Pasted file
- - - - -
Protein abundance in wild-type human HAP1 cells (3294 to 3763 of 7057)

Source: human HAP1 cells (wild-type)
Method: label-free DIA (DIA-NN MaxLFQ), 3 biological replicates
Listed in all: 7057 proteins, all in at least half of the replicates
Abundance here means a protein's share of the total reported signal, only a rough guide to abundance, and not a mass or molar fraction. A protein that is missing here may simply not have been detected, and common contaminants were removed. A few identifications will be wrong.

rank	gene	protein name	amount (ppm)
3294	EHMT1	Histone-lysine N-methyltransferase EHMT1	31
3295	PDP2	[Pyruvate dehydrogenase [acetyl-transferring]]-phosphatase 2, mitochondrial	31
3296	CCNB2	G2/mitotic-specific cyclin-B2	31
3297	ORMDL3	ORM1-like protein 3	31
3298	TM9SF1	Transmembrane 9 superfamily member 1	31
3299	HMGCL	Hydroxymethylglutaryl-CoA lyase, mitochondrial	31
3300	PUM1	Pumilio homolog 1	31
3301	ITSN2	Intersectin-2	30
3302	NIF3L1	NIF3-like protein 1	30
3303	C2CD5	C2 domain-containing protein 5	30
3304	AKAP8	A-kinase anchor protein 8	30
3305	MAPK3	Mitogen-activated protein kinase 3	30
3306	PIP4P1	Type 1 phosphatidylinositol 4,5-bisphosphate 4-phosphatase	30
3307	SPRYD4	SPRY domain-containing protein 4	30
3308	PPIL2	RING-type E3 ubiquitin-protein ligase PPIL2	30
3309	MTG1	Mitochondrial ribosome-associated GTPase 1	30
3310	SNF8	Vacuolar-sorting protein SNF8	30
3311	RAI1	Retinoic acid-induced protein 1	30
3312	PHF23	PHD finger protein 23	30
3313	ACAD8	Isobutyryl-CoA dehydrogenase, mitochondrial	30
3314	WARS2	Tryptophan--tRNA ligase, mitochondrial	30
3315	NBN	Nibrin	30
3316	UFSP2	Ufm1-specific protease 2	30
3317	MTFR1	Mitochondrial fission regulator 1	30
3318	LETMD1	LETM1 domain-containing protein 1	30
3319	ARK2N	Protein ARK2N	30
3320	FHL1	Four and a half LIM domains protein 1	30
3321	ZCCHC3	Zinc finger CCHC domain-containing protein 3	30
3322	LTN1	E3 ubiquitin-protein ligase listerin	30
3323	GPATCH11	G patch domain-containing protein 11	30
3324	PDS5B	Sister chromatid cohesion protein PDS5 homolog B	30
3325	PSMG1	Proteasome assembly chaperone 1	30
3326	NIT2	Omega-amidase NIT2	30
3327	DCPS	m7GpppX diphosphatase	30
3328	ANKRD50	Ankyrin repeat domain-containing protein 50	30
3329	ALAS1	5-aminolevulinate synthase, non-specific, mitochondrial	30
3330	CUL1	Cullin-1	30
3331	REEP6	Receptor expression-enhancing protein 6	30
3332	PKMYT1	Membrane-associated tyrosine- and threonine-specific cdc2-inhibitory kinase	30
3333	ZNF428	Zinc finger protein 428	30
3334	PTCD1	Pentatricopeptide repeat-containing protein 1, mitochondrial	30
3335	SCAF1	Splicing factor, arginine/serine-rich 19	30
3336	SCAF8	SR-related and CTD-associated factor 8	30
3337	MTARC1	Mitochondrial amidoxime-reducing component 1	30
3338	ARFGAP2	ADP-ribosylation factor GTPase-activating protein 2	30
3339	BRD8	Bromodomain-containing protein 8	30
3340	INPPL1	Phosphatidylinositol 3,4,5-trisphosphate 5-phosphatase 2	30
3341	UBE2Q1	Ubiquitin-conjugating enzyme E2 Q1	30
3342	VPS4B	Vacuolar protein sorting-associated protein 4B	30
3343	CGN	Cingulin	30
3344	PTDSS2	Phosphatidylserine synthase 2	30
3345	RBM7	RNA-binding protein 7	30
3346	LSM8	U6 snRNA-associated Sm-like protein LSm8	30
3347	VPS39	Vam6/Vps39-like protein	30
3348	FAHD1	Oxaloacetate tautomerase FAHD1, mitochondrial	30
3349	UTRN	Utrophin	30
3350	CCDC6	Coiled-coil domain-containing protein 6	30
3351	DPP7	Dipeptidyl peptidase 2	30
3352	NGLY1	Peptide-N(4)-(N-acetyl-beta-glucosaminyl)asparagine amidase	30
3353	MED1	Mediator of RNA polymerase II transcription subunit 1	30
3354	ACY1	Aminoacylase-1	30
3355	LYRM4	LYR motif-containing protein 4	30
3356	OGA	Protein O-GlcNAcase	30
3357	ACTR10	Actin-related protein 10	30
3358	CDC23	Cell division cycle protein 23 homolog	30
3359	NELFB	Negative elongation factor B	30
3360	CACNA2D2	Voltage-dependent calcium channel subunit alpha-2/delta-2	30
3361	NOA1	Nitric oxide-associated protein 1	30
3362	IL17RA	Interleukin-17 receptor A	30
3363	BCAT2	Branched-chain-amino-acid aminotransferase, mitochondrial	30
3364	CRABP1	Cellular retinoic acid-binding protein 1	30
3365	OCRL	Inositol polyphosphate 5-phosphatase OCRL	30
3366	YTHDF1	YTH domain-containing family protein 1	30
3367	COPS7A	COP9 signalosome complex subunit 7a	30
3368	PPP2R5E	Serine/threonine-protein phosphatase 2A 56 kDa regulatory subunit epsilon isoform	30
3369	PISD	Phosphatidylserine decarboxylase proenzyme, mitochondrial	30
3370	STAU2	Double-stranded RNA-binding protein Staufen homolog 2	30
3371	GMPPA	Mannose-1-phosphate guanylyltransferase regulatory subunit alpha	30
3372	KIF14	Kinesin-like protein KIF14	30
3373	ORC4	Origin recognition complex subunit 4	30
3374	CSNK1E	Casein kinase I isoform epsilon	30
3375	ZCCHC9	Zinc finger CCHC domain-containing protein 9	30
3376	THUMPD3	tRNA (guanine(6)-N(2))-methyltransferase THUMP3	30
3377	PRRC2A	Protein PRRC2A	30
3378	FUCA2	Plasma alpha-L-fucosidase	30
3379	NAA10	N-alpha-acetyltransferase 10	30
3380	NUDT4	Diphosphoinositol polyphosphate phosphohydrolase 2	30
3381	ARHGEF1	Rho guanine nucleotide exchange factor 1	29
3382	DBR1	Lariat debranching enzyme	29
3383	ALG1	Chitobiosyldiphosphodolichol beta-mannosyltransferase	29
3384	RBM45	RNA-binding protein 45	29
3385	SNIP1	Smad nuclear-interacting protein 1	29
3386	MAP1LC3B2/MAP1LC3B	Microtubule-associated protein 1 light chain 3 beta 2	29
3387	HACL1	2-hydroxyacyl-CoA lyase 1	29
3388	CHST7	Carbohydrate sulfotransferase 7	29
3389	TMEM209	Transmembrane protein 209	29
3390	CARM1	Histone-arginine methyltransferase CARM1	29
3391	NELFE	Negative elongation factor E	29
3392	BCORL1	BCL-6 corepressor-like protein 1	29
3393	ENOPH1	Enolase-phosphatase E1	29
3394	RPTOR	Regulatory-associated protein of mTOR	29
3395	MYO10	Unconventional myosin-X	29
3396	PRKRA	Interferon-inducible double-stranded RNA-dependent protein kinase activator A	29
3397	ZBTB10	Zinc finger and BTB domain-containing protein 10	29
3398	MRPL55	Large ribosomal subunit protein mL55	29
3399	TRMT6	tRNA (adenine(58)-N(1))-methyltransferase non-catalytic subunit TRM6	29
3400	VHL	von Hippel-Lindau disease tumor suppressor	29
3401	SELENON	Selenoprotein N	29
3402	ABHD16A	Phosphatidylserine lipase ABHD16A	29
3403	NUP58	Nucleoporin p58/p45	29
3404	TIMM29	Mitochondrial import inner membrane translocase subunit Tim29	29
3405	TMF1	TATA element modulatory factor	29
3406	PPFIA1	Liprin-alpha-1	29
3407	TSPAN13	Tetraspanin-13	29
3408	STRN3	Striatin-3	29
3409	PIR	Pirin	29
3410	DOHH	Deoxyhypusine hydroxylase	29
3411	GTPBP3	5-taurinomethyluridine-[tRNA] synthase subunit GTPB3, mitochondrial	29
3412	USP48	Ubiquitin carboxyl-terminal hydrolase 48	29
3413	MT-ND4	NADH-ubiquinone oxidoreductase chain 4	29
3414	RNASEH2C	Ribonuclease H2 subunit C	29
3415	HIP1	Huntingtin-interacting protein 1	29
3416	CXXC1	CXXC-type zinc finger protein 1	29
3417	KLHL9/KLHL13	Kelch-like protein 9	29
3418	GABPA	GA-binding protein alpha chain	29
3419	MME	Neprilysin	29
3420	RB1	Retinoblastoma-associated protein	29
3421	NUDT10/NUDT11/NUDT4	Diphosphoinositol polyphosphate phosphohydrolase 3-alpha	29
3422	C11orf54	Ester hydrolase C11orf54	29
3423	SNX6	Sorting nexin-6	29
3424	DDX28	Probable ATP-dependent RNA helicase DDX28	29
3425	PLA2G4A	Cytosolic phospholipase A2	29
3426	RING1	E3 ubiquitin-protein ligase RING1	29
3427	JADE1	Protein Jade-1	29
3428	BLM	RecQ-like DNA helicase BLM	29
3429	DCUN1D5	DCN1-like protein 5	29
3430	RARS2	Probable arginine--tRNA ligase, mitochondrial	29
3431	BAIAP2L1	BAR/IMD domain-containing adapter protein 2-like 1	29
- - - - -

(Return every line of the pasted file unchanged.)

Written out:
Protein abundance in wild-type human HAP1 cells (3294 to 3763 of 7057)

Source: human HAP1 cells (wild-type)
Method: label-free DIA (DIA-NN MaxLFQ), 3 biological replicates
Listed in all: 7057 proteins, all in at least half of the replicates
Abundance here means a protein's share of the total reported signal, only a rough guide to abundance, and not a mass or molar fraction. A protein that is missing here may simply not have been detected, and common contaminants were removed. A few identifications will be wrong.

rank	gene	protein name	amount (ppm)
3294	EHMT1	Histone-lysine N-methyltransferase EHMT1	31
3295	PDP2	[Pyruvate dehydrogenase [acetyl-transferring]]-phosphatase 2, mitochondrial	31
3296	CCNB2	G2/mitotic-specific cyclin-B2	31
3297	ORMDL3	ORM1-like protein 3	31
3298	TM9SF1	Transmembrane 9 superfamily member 1	31
3299	HMGCL	Hydroxymethylglutaryl-CoA lyase, mitochondrial	31
3300	PUM1	Pumilio homolog 1	31
3301	ITSN2	Intersectin-2	30
3302	NIF3L1	NIF3-like protein 1	30
3303	C2CD5	C2 domain-containing protein 5	30
3304	AKAP8	A-kinase anchor protein 8	30
3305	MAPK3	Mitogen-activated protein kinase 3	30
3306	PIP4P1	Type 1 phosphatidylinositol 4,5-bisphosphate 4-phosphatase	30
3307	SPRYD4	SPRY domain-containing protein 4	30
3308	PPIL2	RING-type E3 ubiquitin-protein ligase PPIL2	30
3309	MTG1	Mitochondrial ribosome-associated GTPase 1	30
3310	SNF8	Vacuolar-sorting protein SNF8	30
3311	RAI1	Retinoic acid-induced protein 1	30
3312	PHF23	PHD finger protein 23	30
3313	ACAD8	Isobutyryl-CoA dehydrogenase, mitochondrial	30
3314	WARS2	Tryptophan--tRNA ligase, mitochondrial	30
3315	NBN	Nibrin	30
3316	UFSP2	Ufm1-specific protease 2	30
3317	MTFR1	Mitochondrial fission regulator 1	30
3318	LETMD1	LETM1 domain-containing protein 1	30
3319	ARK2N	Protein ARK2N	30
3320	FHL1	Four and a half LIM domains protein 1	30
3321	ZCCHC3	Zinc finger CCHC domain-containing protein 3	30
3322	LTN1	E3 ubiquitin-protein ligase listerin	30
3323	GPATCH11	G patch domain-containing protein 11	30
3324	PDS5B	Sister chromatid cohesion protein PDS5 homolog B	30
3325	PSMG1	Proteasome assembly chaperone 1	30
3326	NIT2	Omega-amidase NIT2	30
3327	DCPS	m7GpppX diphosphatase	30
3328	ANKRD50	Ankyrin repeat domain-containing protein 50	30
3329	ALAS1	5-aminolevulinate synthase, non-specific, mitochondrial	30
3330	CUL1	Cullin-1	30
3331	REEP6	Receptor expression-enhancing protein 6	30
3332	PKMYT1	Membrane-associated tyrosine- and threonine-specific cdc2-inhibitory kinase	30
3333	ZNF428	Zinc finger protein 428	30
3334	PTCD1	Pentatricopeptide repeat-containing protein 1, mitochondrial	30
3335	SCAF1	Splicing factor, arginine/serine-rich 19	30
3336	SCAF8	SR-related and CTD-associated factor 8	30
3337	MTARC1	Mitochondrial amidoxime-reducing component 1	30
3338	ARFGAP2	ADP-ribosylation factor GTPase-activating protein 2	30
3339	BRD8	Bromodomain-containing protein 8	30
3340	INPPL1	Phosphatidylinositol 3,4,5-trisphosphate 5-phosphatase 2	30
3341	UBE2Q1	Ubiquitin-conjugating enzyme E2 Q1	30
3342	VPS4B	Vacuolar protein sorting-associated protein 4B	30
3343	CGN	Cingulin	30
3344	PTDSS2	Phosphatidylserine synthase 2	30
3345	RBM7	RNA-binding protein 7	30
3346	LSM8	U6 snRNA-associated Sm-like protein LSm8	30
3347	VPS39	Vam6/Vps39-like protein	30
3348	FAHD1	Oxaloacetate tautomerase FAHD1, mitochondrial	30
3349	UTRN	Utrophin	30
3350	CCDC6	Coiled-coil domain-containing protein 6	30
3351	DPP7	Dipeptidyl peptidase 2	30
3352	NGLY1	Peptide-N(4)-(N-acetyl-beta-glucosaminyl)asparagine amidase	30
3353	MED1	Mediator of RNA polymerase II transcription subunit 1	30
3354	ACY1	Aminoacylase-1	30
3355	LYRM4	LYR motif-containing protein 4	30
3356	OGA	Protein O-GlcNAcase	30
3357	ACTR10	Actin-related protein 10	30
3358	CDC23	Cell division cycle protein 23 homolog	30
3359	NELFB	Negative elongation factor B	30
3360	CACNA2D2	Voltage-dependent calcium channel subunit alpha-2/delta-2	30
3361	NOA1	Nitric oxide-associated protein 1	30
3362	IL17RA	Interleukin-17 receptor A	30
3363	BCAT2	Branched-chain-amino-acid aminotransferase, mitochondrial	30
3364	CRABP1	Cellular retinoic acid-binding protein 1	30
3365	OCRL	Inositol polyphosphate 5-phosphatase OCRL	30
3366	YTHDF1	YTH domain-containing family protein 1	30
3367	COPS7A	COP9 signalosome complex subunit 7a	30
3368	PPP2R5E	Serine/threonine-protein phosphatase 2A 56 kDa regulatory subunit epsilon isoform	30
3369	PISD	Phosphatidylserine decarboxylase proenzyme, mitochondrial	30
3370	STAU2	Double-stranded RNA-binding protein Staufen homolog 2	30
3371	GMPPA	Mannose-1-phosphate guanylyltransferase regulatory subunit alpha	30
3372	KIF14	Kinesin-like protein KIF14	30
3373	ORC4	Origin recognition complex subunit 4	30
3374	CSNK1E	Casein kinase I isoform epsilon	30
3375	ZCCHC9	Zinc finger CCHC domain-containing protein 9	30
3376	THUMPD3	tRNA (guanine(6)-N(2))-methyltransferase THUMP3	30
3377	PRRC2A	Protein PRRC2A	30
3378	FUCA2	Plasma alpha-L-fucosidase	30
3379	NAA10	N-alpha-acetyltransferase 10	30
3380	NUDT4	Diphosphoinositol polyphosphate phosphohydrolase 2	30
3381	ARHGEF1	Rho guanine nucleotide exchange factor 1	29
3382	DBR1	Lariat debranching enzyme	29
3383	ALG1	Chitobiosyldiphosphodolichol beta-mannosyltransferase	29
3384	RBM45	RNA-binding protein 45	29
3385	SNIP1	Smad nuclear-interacting protein 1	29
3386	MAP1LC3B2/MAP1LC3B	Microtubule-associated protein 1 light chain 3 beta 2	29
3387	HACL1	2-hydroxyacyl-CoA lyase 1	29
3388	CHST7	Carbohydrate sulfotransferase 7	29
3389	TMEM209	Transmembrane protein 209	29
3390	CARM1	Histone-arginine methyltransferase CARM1	29
3391	NELFE	Negative elongation factor E	29
3392	BCORL1	BCL-6 corepressor-like protein 1	29
3393	ENOPH1	Enolase-phosphatase E1	29
3394	RPTOR	Regulatory-associated protein of mTOR	29
3395	MYO10	Unconventional myosin-X	29
3396	PRKRA	Interferon-inducible double-stranded RNA-dependent protein kinase activator A	29
3397	ZBTB10	Zinc finger and BTB domain-containing protein 10	29
3398	MRPL55	Large ribosomal subunit protein mL55	29
3399	TRMT6	tRNA (adenine(58)-N(1))-methyltransferase non-catalytic subunit TRM6	29
3400	VHL	von Hippel-Lindau disease tumor suppressor	29
3401	SELENON	Selenoprotein N	29
3402	ABHD16A	Phosphatidylserine lipase ABHD16A	29
3403	NUP58	Nucleoporin p58/p45	29
3404	TIMM29	Mitochondrial import inner membrane translocase subunit Tim29	29
3405	TMF1	TATA element modulatory factor	29
3406	PPFIA1	Liprin-alpha-1	29
3407	TSPAN13	Tetraspanin-13	29
3408	STRN3	Striatin-3	29
3409	PIR	Pirin	29
3410	DOHH	Deoxyhypusine hydroxylase	29
3411	GTPBP3	5-taurinomethyluridine-[tRNA] synthase subunit GTPB3, mitochondrial	29
3412	USP48	Ubiquitin carboxyl-terminal hydrolase 48	29
3413	MT-ND4	NADH-ubiquinone oxidoreductase chain 4	29
3414	RNASEH2C	Ribonuclease H2 subunit C	29
3415	HIP1	Huntingtin-interacting protein 1	29
3416	CXXC1	CXXC-type zinc finger protein 1	29
3417	KLHL9/KLHL13	Kelch-like protein 9	29
3418	GABPA	GA-binding protein alpha chain	29
3419	MME	Neprilysin	29
3420	RB1	Retinoblastoma-associated protein	29
3421	NUDT10/NUDT11/NUDT4	Diphosphoinositol polyphosphate phosphohydrolase 3-alpha	29
3422	C11orf54	Ester hydrolase C11orf54	29
3423	SNX6	Sorting nexin-6	29
3424	DDX28	Probable ATP-dependent RNA helicase DDX28	29
3425	PLA2G4A	Cytosolic phospholipase A2	29
3426	RING1	E3 ubiquitin-protein ligase RING1	29
3427	JADE1	Protein Jade-1	29
3428	BLM	RecQ-like DNA helicase BLM	29
3429	DCUN1D5	DCN1-like protein 5	29
3430	RARS2	Probable arginine--tRNA ligase, mitochondrial	29
3431	BAIAP2L1	BAR/IMD domain-containing adapter protein 2-like 1	29